Atomic Layer Deposition (ALD) has been applied to different photovoltaic technologies, including Dye-Sensitized Solar Cells (DSCs), due to its exceptional control of film thickness and composition, high conformality on high aspect ratio structures and uniformity. Thermal ALD for DSCs has been employed to deposit metal oxides for passivation layers on mesoporous TiO2 photoelectrodes and recombination blocking layers (TiO2 and HfO2)on TCOs. In this work, we investigate other potential benefits of ALD not yet applied to DSCs. Low temperature processing by plasma-assisted ALD (PA-ALD) has been successfully applied in flexible DSCs to deliver the synthesis of nano-particles (NPs) for the Pt counter-electrode, and the deposition of compact layers. We demonstrate the potential of low temperature PA-ALD processes to deposit metallic Pt NPs on PEN/ITO substrates with the control in particle size. The counter-electrode (CE) layer (for back-side illumination) requires high transparency and small, evenly distributed particles to enhance its catalytic activity. Two newly developed PA-ALD processes were applied for the deposition of Pt CE layers at 150 oC. The Pt CE electrocatalytic activity towards the iodine-based electrolyte was analysed by electrochemical impedance spectroscopy (EIS). Pt CE layers deposited by both processes exhibit similar transmittance for less than 100 ALD cycles while the charge transfer resistance (RCT) values show a significant difference for a number of ALD cycles lower than 50. Pt layers deposited using between 50 and 150 cycles yielded the best compromise between RCT and transparency, and fulfil the requirements for back-side illuminated DSCs, allowing for an efficiency of 3.5%. When compared to sputtered or electro-deposited Pt layers, the PA-ALD Pt NPs lead to higher solar cell efficiency due to the enhancement in JSC and VOC because of the increased number of photons reaching the active material due to the higher Pt ALD layer transmittance. We also used PA-ALD to successfully deposit TiO2 compact layers and ultra-thin dielectric Al2O3. The aim of these layers is to decrease the recombination processes at the interface between the PEN/ITO substrate and the mediator (liquid electrolyte or organic material), especially at low light intensity, and thus to increase the performance of flexible DSCs for indoor applications. Both compact layers reduce the recombination path at the TCO/electrolyte interface without any effect on the electron collection (EIS analysis). The compact layers improve the generated power as compared to a compact layer-free DSC (Al2O3: +26% and TiO2: +40 %) under low level illumination (300 lux, CFL lamp).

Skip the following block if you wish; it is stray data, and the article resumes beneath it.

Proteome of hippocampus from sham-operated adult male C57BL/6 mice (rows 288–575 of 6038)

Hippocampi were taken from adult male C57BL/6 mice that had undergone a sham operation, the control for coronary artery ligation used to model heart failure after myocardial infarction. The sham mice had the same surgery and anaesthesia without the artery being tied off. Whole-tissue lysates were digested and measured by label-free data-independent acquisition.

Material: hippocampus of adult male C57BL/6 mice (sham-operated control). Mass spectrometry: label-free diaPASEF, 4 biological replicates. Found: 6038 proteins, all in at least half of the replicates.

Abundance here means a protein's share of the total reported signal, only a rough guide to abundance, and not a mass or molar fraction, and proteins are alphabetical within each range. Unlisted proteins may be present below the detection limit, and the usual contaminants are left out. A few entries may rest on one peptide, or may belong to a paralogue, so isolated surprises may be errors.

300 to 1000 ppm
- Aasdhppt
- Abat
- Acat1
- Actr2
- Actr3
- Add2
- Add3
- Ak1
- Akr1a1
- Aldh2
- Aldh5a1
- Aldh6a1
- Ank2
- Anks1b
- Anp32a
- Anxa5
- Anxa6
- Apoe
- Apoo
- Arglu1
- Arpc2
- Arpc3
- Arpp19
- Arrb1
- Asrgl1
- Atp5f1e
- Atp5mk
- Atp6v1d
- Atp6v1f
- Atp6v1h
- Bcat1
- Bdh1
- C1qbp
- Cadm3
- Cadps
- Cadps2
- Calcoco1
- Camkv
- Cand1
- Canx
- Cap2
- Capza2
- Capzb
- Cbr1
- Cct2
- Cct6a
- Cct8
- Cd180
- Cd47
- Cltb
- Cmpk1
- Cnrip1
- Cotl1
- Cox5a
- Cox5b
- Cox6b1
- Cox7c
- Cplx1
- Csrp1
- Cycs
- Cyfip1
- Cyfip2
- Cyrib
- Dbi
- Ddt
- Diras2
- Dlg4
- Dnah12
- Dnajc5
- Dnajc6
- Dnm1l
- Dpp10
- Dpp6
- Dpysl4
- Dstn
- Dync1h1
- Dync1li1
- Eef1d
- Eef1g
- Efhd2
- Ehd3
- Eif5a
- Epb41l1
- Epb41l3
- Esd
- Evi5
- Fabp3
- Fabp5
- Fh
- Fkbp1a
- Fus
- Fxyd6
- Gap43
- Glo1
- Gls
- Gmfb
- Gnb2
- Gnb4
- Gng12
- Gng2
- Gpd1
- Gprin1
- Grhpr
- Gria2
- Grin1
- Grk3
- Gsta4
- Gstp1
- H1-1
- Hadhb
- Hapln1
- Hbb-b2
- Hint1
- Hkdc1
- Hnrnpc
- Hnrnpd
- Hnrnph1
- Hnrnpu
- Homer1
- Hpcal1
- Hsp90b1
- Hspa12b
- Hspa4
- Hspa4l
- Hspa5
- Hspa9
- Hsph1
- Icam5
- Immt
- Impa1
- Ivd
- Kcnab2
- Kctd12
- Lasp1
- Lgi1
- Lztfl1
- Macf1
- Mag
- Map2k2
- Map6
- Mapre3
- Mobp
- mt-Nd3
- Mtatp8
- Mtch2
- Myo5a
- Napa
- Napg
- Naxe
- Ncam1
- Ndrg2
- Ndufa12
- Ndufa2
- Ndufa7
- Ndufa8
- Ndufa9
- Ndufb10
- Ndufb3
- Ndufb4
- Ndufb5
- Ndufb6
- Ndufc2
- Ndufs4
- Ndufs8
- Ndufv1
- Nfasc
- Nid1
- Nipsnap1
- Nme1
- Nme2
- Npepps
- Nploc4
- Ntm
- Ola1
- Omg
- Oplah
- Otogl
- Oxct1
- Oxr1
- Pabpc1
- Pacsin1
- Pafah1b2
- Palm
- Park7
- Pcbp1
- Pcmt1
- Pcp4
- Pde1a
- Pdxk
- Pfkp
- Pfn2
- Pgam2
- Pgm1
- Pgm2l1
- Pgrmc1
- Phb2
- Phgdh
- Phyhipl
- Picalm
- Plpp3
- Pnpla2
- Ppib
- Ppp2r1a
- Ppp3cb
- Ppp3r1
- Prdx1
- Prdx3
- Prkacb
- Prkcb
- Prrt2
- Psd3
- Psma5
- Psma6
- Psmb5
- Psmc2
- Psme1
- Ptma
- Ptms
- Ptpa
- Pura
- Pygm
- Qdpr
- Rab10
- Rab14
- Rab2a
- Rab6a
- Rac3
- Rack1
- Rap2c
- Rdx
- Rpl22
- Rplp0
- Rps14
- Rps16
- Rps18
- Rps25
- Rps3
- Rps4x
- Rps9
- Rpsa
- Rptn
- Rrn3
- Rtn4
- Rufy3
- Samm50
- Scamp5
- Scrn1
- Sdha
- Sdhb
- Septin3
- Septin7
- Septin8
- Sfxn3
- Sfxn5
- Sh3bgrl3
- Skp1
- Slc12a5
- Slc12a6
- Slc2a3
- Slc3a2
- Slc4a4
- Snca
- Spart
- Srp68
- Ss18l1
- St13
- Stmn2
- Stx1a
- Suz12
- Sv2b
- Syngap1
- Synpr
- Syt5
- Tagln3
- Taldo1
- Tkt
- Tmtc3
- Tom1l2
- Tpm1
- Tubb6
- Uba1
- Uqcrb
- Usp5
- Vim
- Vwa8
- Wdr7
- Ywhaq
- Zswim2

10:20 AM BREAK
11:00 AM TF+EN-MoM-9 Performance of ALD Oxide Films in Polarized Infrared Power Generation
Giovanna Scarel, Yosyp Schwab, Harkirat Mann, Brian Lang (James Madison University); Jarrett Lancaster (University of North Carolina at Greensboro); Ronald Parise (Parise Research Technologies)

Currently there is a large demand for alternative sources of clean, inexpensive, renewable energy. Solar radiation is very promising in this context. While the visible and near infrared (NIR) portions of the solar radiation spectrum are receiving much attention, thus far little work has been devoted to harvesting and transforming the middle and far (MIR and FIR) regions of the infrared (IR) portion of the spectrum. Here we describe the principle of IR power generation, which transforms IR radiation into electricity using a power generator (PG). While the physical mechanism of IR power generation is not yet fully understood, there is a clear indication that the termination of the external surface of the hot junction of the PG can be used to tune the electricity that is produced. The hot junction of the PG is usually made of a thin copper substrate with about a 1 mm thick alumina ceramic material on the external surface exposed to the IR radiation which absorbs on average about 60 % of the incident IR energy [1]. By terminating the hot junction with a spectrally black surface (emissivity approaching 1.0), this percentage can be greatly enhanced. Also, radiative polaritons [2] in thin alumina films on metallic, semiconducting, and insulating coatings further contribute to absorbing the IR radiation [1]. Thus, a 250 nm thick Al2O3 film deposited using atomic layer deposition (ALD) on Al foil placed on the hot junction of the PG can tune the response of IR power generation [3]. The behavior of voltage difference as a function of time measured with non-polarized IR radiation at variable incidence angle q0 to the normal of the hot junction of the PG was recently published [3]. The presentation here will summarize the first results of the polarized IR power generation obtained from the 250 nm thick ALD Al2O3 films on Al foil. Finally, the future technological and scientific challenges for IR power generation using PGs, such as the development of Nighttime Solar Cells® [4] and the discovery of the physical mechanism, will be briefly summarized.